Okupe: Specifically, I have been in politics for 40 years. No. I don’t think the PDP is planning to fail. What we must not do is to fail to plan. I believe there are still enough men and women of goodwill with knowledge, experience and resources to push the party to success in 2023.

PT: There are those who argue that the problem with your party is your lack of access to public funds to rig elections.

Okupe: That is quite uncharitable. The PDP is the only national party that is not owned in part or whole by individuals. It is the only one that has an almost immovable political grassroots infrastructure in every nook and cranny of the country. That is the reason why without rigging it was and still is impossible to defeat PDP fair and square in any election.

PT: But a number of PDP chieftains and INEC members are being prosecuted for receiving and distributing public funds to rig the 2015 elections.

Okupe: Yes, because the APC won elections and not PDP. PDP and APC both rig elections. The NRC and SDP before them did the same and so did the AG, NCNC & NPC in the 60s. Our problems are self-deceit, dishonesty and abhorrence of the truth.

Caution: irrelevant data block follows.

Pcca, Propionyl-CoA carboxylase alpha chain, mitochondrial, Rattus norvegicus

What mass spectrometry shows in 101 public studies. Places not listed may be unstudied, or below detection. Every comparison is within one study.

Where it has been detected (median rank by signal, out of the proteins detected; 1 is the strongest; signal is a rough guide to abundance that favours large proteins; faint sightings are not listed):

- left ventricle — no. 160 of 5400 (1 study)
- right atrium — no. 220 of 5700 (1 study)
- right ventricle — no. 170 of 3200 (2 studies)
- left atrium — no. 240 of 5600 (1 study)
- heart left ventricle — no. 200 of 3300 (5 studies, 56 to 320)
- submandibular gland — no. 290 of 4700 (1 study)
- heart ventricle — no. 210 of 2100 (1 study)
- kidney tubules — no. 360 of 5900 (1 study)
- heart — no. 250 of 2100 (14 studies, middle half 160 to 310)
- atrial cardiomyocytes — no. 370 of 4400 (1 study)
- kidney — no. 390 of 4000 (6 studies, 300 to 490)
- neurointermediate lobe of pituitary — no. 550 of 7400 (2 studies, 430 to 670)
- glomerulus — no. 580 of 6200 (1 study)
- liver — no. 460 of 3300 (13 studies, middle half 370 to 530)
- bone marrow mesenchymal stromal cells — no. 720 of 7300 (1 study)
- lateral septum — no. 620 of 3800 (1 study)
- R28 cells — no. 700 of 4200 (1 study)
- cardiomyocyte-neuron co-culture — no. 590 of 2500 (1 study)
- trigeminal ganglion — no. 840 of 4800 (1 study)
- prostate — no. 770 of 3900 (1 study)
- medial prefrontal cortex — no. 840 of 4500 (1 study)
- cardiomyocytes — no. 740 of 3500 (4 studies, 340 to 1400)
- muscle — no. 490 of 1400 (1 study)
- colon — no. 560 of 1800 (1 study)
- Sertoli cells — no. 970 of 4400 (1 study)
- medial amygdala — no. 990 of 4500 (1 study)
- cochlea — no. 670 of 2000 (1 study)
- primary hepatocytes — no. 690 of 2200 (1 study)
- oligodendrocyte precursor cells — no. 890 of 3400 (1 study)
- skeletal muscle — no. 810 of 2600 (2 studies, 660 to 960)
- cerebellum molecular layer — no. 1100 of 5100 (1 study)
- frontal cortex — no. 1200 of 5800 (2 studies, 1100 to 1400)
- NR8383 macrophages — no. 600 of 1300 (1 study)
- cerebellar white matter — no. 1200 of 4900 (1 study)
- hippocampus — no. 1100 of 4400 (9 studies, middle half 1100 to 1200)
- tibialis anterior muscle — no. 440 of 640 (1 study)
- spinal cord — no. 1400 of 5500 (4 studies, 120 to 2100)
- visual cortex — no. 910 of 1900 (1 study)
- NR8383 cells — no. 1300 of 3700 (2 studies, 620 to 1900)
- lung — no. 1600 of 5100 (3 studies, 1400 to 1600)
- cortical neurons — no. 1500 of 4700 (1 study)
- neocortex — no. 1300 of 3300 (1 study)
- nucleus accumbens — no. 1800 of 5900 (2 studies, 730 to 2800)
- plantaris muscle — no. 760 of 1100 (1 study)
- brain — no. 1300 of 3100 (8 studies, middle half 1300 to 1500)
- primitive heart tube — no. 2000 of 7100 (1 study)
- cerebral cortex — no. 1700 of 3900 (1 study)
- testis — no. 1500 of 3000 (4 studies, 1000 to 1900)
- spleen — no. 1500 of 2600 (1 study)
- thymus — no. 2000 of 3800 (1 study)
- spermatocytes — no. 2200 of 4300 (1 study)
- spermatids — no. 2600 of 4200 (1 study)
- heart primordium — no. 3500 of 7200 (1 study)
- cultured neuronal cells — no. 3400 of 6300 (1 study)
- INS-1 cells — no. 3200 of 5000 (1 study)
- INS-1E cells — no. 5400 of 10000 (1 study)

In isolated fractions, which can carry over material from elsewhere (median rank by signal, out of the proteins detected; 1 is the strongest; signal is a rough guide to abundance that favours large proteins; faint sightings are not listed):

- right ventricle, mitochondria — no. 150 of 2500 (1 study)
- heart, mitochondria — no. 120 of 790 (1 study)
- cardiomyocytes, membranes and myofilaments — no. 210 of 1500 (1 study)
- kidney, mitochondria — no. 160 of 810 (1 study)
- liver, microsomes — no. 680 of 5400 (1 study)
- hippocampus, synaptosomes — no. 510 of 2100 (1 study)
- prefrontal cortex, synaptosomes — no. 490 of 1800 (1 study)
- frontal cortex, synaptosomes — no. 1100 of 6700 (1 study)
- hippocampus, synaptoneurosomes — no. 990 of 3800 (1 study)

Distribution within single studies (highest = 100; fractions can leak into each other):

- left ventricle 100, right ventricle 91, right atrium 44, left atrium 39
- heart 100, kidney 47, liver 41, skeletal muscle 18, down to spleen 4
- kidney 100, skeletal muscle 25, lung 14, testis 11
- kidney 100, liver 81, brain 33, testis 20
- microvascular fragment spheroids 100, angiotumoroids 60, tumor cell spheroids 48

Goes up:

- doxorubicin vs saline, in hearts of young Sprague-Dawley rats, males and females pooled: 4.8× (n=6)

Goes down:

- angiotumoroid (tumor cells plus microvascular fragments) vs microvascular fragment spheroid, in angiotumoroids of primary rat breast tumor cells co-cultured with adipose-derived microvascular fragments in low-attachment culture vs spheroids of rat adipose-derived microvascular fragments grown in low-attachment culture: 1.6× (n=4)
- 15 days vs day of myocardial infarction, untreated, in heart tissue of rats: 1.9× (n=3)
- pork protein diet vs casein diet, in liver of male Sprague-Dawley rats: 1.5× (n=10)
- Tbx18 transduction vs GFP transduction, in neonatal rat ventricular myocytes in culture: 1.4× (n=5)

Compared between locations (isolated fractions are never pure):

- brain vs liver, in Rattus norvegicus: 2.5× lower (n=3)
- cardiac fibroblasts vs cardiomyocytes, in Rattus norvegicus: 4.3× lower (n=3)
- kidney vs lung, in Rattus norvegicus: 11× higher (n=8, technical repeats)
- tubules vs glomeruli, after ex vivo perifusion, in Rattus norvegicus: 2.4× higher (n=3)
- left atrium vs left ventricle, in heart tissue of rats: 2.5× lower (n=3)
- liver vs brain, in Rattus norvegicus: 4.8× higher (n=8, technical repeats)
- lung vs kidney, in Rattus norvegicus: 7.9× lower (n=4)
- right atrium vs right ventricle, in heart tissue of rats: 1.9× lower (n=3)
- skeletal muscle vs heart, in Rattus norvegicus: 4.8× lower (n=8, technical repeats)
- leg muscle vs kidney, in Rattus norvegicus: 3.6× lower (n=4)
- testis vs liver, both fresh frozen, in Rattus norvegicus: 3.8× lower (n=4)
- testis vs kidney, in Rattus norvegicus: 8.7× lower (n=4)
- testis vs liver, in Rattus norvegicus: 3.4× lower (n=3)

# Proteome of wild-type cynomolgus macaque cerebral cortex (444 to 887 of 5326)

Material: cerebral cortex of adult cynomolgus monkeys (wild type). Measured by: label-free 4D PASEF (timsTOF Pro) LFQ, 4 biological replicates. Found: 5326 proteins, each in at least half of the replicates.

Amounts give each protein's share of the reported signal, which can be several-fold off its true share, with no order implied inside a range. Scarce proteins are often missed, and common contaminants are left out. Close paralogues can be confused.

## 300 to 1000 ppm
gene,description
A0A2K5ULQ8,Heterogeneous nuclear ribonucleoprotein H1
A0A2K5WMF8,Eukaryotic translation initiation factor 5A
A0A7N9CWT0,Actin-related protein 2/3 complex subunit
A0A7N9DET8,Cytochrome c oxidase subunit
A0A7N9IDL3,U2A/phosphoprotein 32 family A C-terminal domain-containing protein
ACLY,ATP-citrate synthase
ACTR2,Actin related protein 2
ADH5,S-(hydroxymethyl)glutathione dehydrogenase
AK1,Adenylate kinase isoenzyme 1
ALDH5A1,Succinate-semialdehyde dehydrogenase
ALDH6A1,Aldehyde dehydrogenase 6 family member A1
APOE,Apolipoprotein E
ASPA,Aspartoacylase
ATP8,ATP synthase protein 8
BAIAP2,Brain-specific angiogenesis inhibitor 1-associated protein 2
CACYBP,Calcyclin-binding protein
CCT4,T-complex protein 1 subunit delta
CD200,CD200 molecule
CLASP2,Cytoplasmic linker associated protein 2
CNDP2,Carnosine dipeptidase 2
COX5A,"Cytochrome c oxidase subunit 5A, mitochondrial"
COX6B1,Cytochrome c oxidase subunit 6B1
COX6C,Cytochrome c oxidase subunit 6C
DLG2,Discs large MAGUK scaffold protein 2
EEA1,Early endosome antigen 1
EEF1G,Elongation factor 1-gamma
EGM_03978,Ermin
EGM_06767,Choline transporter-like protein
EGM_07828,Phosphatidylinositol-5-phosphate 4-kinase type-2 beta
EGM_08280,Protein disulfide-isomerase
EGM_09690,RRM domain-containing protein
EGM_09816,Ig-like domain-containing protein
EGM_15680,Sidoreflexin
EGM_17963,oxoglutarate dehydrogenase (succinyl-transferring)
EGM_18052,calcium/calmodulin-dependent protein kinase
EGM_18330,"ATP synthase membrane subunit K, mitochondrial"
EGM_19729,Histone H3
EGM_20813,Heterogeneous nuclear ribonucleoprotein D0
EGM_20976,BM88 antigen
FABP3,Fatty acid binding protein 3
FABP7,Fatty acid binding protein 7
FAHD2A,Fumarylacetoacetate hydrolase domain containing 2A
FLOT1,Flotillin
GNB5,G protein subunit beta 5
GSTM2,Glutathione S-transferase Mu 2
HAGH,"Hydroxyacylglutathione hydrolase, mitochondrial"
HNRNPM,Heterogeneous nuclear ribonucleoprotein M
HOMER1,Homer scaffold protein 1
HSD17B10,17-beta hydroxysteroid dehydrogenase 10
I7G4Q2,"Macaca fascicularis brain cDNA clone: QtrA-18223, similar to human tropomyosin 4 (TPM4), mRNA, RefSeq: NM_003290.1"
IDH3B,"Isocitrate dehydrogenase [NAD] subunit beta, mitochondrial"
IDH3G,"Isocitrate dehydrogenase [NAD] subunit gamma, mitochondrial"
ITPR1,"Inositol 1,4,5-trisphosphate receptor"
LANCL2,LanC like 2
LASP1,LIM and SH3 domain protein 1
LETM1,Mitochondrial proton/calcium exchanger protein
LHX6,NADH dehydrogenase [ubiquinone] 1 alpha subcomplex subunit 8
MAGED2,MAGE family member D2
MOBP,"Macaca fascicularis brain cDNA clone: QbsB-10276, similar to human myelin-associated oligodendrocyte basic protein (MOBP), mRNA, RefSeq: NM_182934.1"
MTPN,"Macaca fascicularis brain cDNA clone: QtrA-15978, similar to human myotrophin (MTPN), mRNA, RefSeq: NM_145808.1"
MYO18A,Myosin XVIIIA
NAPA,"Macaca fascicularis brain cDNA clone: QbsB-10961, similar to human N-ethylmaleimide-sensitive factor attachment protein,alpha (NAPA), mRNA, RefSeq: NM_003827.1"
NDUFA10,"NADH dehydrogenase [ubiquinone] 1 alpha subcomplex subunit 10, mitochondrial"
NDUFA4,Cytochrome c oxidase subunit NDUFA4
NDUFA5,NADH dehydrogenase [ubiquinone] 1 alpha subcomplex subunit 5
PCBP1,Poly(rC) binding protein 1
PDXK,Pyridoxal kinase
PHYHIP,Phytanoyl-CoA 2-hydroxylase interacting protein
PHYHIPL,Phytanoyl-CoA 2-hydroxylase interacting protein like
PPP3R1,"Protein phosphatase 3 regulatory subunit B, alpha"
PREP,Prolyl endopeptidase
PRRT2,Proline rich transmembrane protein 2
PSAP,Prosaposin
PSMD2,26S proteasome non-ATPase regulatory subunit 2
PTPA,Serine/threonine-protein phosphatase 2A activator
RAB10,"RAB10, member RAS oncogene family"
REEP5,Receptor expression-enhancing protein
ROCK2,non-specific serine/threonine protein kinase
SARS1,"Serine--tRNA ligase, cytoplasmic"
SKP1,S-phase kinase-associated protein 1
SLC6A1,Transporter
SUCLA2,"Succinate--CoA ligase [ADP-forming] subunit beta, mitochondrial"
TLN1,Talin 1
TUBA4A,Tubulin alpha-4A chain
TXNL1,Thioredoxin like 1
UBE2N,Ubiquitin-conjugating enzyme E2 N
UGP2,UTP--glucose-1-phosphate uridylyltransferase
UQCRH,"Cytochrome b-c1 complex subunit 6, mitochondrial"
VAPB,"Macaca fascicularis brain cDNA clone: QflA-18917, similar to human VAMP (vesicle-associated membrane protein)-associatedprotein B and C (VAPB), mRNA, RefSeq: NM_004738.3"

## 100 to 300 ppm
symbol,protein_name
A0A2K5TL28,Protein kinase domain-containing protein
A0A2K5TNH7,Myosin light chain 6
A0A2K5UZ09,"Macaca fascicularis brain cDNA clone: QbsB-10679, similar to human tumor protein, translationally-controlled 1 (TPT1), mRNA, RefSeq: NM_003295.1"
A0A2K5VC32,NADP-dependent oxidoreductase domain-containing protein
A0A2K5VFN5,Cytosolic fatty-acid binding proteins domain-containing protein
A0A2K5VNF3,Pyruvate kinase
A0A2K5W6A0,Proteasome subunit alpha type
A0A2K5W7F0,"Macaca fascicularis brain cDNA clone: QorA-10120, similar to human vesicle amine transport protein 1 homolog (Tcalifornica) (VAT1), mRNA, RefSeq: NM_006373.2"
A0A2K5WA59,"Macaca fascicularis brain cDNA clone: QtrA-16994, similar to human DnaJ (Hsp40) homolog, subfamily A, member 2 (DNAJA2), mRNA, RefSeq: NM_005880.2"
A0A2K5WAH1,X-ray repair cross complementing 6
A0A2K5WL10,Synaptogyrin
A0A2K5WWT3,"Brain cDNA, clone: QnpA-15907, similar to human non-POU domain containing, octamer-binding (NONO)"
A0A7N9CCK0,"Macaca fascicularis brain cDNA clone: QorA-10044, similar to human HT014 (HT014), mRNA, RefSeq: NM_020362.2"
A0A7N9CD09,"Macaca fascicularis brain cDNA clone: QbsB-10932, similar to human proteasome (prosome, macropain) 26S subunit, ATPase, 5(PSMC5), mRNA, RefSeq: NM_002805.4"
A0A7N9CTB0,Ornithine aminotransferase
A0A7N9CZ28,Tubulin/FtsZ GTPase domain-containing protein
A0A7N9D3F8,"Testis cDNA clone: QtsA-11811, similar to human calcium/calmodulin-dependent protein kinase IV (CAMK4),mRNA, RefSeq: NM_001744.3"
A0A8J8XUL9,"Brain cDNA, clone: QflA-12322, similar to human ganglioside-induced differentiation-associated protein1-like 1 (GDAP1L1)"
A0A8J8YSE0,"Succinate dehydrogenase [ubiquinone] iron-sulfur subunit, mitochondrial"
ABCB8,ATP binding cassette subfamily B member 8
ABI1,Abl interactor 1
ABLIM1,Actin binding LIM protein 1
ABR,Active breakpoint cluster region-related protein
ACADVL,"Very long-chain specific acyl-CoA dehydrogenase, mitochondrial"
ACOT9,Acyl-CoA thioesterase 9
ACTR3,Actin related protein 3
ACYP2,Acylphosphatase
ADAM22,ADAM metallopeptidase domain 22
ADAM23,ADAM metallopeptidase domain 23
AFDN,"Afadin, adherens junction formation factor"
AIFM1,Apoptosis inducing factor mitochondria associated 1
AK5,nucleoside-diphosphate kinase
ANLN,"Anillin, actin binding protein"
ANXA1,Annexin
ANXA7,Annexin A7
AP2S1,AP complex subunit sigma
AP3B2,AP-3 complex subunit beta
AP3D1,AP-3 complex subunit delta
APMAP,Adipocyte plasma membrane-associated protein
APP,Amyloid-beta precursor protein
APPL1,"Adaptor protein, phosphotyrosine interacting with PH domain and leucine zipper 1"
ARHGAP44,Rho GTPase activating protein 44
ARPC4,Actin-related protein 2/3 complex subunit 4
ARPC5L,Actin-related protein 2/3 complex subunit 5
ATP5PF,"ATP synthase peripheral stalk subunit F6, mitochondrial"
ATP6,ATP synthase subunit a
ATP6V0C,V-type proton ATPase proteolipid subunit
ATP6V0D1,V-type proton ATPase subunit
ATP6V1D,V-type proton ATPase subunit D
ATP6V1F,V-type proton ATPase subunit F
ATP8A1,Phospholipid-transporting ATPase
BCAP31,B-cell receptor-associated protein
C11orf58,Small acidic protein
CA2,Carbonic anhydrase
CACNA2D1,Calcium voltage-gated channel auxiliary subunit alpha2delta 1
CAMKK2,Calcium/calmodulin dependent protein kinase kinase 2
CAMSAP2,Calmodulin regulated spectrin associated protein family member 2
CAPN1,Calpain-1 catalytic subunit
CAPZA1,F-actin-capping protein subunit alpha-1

PT: Are you saying the APC is as guilty as the PDP in using public funds to rig elections? What evidence do you have?

Okupe: I don’t have to give any evidence. I am not an ordinary Nigerian and I have been around for more than three decades. I know how things work around here. You also need not believe me. But I stand by what I said.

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PT: Our country will have another election in less than four years. With what appears the weak state of your party, the APC seems well-positioned to overrun you once again.